blue flamingos

Light At The End Of The Tunnel

Fandom: Hawaii Five-O

Category/Rated: Gen, PG-13

Year/Length: 2011/3205 words

Pairing: Catherine, Steve

Disclaimer: No, I don't own them, for which I should think they're profoundly grateful.

Summary: The first time Catherine meets Steve, he's a voice on the other end of the radio, asking for her help

Author's Notes: written for girlsavesboyfic

Feedback: Yes please. Even if it's bad. Especially if it's bad.


Deep into a night shift that feels like it's never going to end, Catherine's not expecting her radio to come to life with a voice asking, "This is Blue Dog, does anybody copy?"

It's neither an op nor an operative name that she knows as currently active in their patch. "Blue Dog, we copy."

There's a pause, a burst of static, then the voice – a man, American – asks, "Who is this?"

Catherine gives the check code, gets back yesterday's password that makes her frown, suspicions on red alert. "What's today?"

Another pause. "The eighth. Maybe the ninth."


"Ninth, right. Firefly."

Firefly is tomorrow's password, which doesn't allay Catherine's suspicions any. She hesitates; she's ranking officer on the shift, it's her call whether to wake someone more senior.

"Look, you're, what? Intelligence, right, or you wouldn't have the codes. You don't trust who I am without being able to verify it, and I can't trust you enough to give you the information you need to do that." He sounds coherent and in control, though Catherine suspects something to be wrong, given the weird nature of the call. Either that, or it's some kind of setup.

She pulls her keyboard closer, burrowing down into databases as she listens. "I need help. So far, you're the only help I've found."

Catherine hits a red flag, circumvents it with a secure code, gets two steps further and hits a second flag, one that she can't lift. Combined with what the files have already told her, it's almost enough to make her believe Blue Dog is for real. "Ask me a question I'd only know the answer to if I was legit."

He does, and his silence when she purposely gives the wrong answer is wary. "I know I'm wrong," she tells him. There's another pause, then he gives the correct answer, wrapped in an old code. "That's right."

"I know," he says. Catherine's not surprised, when she switches to a secure channel, to hear his voice saying, "-waiting."

The cockiness is gone from his voice a moment later. "I'm not due for pick up for another couple of days, but I need a ride out of here. I might have pissed off some people, escaping, and I'm pretty sure they're looking for me."

"We can get a chopper within the hour," Catherine promises, already checking the map pinned behind her. "Give me your coordinates."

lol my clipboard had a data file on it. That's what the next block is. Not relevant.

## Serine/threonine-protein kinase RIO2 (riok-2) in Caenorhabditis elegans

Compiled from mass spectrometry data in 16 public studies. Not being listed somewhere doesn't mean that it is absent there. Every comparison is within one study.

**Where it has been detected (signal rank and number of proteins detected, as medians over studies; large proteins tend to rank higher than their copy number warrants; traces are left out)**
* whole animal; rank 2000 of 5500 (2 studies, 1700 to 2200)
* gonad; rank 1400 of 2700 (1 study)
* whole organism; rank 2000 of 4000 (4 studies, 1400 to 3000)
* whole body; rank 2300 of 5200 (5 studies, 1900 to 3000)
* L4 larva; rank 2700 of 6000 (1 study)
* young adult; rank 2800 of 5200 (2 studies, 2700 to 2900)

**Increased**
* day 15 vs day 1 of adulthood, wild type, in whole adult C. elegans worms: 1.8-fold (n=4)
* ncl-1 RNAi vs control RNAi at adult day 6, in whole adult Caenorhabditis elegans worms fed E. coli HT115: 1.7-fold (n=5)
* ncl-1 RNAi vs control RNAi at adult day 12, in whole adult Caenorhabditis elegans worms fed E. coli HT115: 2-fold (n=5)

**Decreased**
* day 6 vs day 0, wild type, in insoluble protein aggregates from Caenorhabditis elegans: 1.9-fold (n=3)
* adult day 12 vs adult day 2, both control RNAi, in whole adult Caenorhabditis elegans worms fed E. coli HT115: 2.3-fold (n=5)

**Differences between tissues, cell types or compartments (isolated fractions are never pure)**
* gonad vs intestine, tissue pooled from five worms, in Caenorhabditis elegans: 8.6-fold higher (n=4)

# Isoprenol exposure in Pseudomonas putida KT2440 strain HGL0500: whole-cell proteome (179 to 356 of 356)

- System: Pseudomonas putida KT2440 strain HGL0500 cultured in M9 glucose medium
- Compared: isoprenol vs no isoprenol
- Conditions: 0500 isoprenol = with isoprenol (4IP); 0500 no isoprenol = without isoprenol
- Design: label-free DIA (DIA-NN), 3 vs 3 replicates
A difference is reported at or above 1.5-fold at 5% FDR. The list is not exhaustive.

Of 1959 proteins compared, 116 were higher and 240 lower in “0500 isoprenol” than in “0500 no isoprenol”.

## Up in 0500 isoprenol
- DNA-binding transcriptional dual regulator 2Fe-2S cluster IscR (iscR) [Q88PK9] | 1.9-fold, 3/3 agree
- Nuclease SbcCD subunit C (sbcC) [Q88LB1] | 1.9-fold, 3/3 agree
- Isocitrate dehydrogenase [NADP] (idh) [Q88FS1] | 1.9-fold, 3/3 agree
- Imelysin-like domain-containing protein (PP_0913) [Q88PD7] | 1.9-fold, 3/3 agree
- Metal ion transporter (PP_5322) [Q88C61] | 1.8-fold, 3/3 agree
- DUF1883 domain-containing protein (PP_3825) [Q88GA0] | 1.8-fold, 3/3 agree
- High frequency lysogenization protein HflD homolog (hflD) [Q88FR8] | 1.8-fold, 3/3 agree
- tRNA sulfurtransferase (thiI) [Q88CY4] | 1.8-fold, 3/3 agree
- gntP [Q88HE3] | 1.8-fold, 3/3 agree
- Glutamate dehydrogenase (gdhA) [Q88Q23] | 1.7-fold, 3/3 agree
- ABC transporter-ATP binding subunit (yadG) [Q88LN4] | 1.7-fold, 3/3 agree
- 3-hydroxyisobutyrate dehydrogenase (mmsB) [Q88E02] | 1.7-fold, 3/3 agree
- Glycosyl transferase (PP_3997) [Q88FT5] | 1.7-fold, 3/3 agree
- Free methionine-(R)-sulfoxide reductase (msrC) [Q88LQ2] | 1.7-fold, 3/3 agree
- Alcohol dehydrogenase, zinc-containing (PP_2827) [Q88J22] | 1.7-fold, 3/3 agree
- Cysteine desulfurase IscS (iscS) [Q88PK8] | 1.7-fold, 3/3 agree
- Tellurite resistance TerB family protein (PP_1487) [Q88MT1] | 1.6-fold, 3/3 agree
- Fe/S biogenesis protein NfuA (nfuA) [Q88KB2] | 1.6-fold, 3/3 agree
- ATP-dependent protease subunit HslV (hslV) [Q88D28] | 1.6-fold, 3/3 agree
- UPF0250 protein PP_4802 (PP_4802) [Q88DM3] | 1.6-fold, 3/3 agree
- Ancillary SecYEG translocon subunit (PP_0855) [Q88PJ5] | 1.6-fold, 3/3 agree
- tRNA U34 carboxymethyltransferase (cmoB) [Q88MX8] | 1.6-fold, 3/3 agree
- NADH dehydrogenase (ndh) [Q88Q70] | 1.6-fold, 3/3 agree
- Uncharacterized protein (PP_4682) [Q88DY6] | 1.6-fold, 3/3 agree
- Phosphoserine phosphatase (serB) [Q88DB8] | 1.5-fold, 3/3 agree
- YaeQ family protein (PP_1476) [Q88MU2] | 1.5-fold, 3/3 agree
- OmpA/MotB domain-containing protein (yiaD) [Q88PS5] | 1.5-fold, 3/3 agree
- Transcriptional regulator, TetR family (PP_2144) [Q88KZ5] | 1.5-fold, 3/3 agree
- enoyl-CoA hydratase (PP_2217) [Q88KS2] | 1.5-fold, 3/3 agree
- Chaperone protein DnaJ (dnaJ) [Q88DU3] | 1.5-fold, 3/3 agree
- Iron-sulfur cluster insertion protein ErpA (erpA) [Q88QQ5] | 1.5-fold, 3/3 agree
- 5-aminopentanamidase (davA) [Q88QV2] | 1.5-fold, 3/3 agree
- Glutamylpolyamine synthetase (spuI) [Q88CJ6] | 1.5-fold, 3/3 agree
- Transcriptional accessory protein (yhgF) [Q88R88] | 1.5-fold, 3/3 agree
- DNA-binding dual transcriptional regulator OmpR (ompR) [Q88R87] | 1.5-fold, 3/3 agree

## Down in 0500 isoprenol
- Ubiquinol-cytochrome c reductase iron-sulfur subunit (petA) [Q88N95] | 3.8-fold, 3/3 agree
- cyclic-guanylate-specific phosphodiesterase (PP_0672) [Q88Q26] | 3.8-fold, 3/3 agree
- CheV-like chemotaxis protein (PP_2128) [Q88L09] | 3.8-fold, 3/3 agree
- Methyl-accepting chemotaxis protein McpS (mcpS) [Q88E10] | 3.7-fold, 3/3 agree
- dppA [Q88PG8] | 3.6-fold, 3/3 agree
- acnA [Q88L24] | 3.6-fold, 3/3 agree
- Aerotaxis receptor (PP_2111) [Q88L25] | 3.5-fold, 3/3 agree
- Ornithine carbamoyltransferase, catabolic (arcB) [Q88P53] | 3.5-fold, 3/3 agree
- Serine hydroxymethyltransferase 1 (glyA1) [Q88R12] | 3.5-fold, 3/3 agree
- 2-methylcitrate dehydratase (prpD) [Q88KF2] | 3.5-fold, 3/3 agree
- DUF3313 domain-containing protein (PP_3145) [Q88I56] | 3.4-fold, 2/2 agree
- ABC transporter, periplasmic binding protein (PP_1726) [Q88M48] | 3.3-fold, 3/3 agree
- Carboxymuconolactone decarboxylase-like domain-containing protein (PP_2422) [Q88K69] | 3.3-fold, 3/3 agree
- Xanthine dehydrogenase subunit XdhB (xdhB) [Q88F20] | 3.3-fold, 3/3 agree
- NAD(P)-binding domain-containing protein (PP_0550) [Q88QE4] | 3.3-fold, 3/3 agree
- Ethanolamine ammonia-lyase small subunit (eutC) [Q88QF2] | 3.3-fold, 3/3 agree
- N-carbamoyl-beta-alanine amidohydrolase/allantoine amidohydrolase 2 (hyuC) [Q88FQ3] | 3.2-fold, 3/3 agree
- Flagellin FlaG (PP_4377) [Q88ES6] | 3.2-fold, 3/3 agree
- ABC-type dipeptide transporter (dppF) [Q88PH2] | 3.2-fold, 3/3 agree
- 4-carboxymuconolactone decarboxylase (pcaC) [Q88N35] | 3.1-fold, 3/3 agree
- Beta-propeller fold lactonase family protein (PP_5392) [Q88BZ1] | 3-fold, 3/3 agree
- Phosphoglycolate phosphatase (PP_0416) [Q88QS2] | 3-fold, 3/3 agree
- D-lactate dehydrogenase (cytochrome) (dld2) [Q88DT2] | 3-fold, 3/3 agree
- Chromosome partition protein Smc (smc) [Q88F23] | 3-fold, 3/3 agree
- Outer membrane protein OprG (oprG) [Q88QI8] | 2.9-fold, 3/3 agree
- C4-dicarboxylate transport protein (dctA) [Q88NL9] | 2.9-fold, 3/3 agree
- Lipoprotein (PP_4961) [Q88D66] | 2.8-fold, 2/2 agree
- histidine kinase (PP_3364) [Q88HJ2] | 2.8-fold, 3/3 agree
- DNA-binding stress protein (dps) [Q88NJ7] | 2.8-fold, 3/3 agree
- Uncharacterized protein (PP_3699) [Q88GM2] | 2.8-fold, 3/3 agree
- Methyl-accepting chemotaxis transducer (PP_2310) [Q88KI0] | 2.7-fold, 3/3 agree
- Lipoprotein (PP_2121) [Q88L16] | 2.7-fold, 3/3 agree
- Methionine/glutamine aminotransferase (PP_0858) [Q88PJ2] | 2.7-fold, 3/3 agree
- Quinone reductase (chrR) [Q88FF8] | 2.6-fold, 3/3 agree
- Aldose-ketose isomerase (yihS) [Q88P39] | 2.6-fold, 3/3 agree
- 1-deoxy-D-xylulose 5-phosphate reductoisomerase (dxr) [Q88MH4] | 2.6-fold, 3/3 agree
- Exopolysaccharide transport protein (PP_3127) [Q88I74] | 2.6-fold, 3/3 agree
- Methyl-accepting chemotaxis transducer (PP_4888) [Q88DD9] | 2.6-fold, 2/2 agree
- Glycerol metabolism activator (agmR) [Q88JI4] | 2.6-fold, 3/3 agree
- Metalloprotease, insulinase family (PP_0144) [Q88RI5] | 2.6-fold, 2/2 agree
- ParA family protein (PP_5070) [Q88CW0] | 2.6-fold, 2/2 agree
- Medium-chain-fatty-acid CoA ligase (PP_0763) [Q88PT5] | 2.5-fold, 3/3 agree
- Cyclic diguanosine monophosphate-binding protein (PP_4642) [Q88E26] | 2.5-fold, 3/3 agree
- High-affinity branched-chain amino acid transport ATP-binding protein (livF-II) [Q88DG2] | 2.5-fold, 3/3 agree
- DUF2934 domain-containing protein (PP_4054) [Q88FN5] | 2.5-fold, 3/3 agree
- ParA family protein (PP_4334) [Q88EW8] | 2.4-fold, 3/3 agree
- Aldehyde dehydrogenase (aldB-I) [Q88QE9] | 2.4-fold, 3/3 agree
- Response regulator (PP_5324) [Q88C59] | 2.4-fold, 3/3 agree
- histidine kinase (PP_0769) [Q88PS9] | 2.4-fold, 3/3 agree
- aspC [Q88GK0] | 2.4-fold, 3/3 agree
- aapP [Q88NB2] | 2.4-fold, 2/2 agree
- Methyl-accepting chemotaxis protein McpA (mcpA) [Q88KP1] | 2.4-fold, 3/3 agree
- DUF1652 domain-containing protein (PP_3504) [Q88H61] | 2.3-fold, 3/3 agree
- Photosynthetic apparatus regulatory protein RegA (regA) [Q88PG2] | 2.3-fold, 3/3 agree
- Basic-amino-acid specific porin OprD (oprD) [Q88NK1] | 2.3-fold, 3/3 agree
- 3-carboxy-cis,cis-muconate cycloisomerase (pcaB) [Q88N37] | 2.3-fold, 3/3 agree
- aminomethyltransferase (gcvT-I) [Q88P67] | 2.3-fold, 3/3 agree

"I don't know where I am."

Given what Catherine suspects of him from the files and the flags – navy, highly trained, probably a SEAL – the answer's a surprise. "Okay. Tell me what landmarks you see."

"That's kind of why I need the help," he says. "I can't see anything."


"Okay, here we go." Catherine's eyes hurt from squinting at satellite footage, trying to piece something together from that and Blue Dog's uncertain descriptions. On the other side of the room, Ensign Watts is in contact with the base over the border, spinning up a team to go in and get the guy.

Assuming Catherine can get him the four mile walk to the pick-up point, without getting him shot or recaptured, that is.

"The wind's from the north," she says.

It's hard to pick up ambient noise through their radios, but she's pretty sure she hears him turn. "Got it."

"You're walking into the wind the whole way." She grins, knowing it will come through in her voice. "Don't worry, Puppy, I'll get you out of there." All she gets in response to that is a snort. "You're in the trees, you're going to walk through them for five hundred yards until you hit a stream."

"Yes, ma'am."

"Probably not. It's Lieutenant."

"Not so much." There's a faint strain to his voice; this can't be worse than some of the crap they put baby SEALs through, but Catherine sure as hell wouldn't want to be doing it literally blind with nothing to hold onto but a strange voice. "Same here."

"Then I'm keeping Puppy," she tells him, holding onto her smile. "Specially since you'd just be chasing your tail in circles without me."

"This mean I'm going to be chasing sticks?"

Catherine looks at the live feed on her monitor again. Puppy'd described roughly where he'd been picked up, the journey, and then his escape, while she was trying to pinpoint a location. The only part Catherine's sure is wrong in his account is how far he's gotten from the people who took him, information which she isn't inclined to share with the man, not when there's very little he can do about it.

Still, it's worrying her enough that she's keeping a close eye out for any signs of movement from the building. So far, there've been none, and that worries her even more.

She wishes she could see Puppy on the feed, but he's under the trees.

"I was thinking roll over and beg," she says lightly, startling a laugh from him, followed by a curse. "You okay?"

"Yeah. Just – low hanging branch or something."

"Then learn to duck."

"Now she tells me."


Grumbling about his wet feet ("I can jump a stream." "It's six feet wide and you can't even see it. You'll wade and like it.") gets them most of the way through the last easy bit Puppy's going to have for a while.

"Any improvement on the vision?" Catherine asks when he's quiet for too long.

"Uh, maybe. I think, maybe things are getting a bit lighter. Or maybe it's just wishful thinking."

Catherine jots that down – she's got half a dozen pieces of paper keeping her company at her station, along with the satellite feed on her monitor, tracking information for herself, for the recovery team, for the med team standing by at base. "Sun won't be up for a couple of hours yet, so there's nothing to see anyway."

In answer, she gets the now familiar sound of Puppy stumbling over something he can't see, and is glad that he doesn't give a verbal response.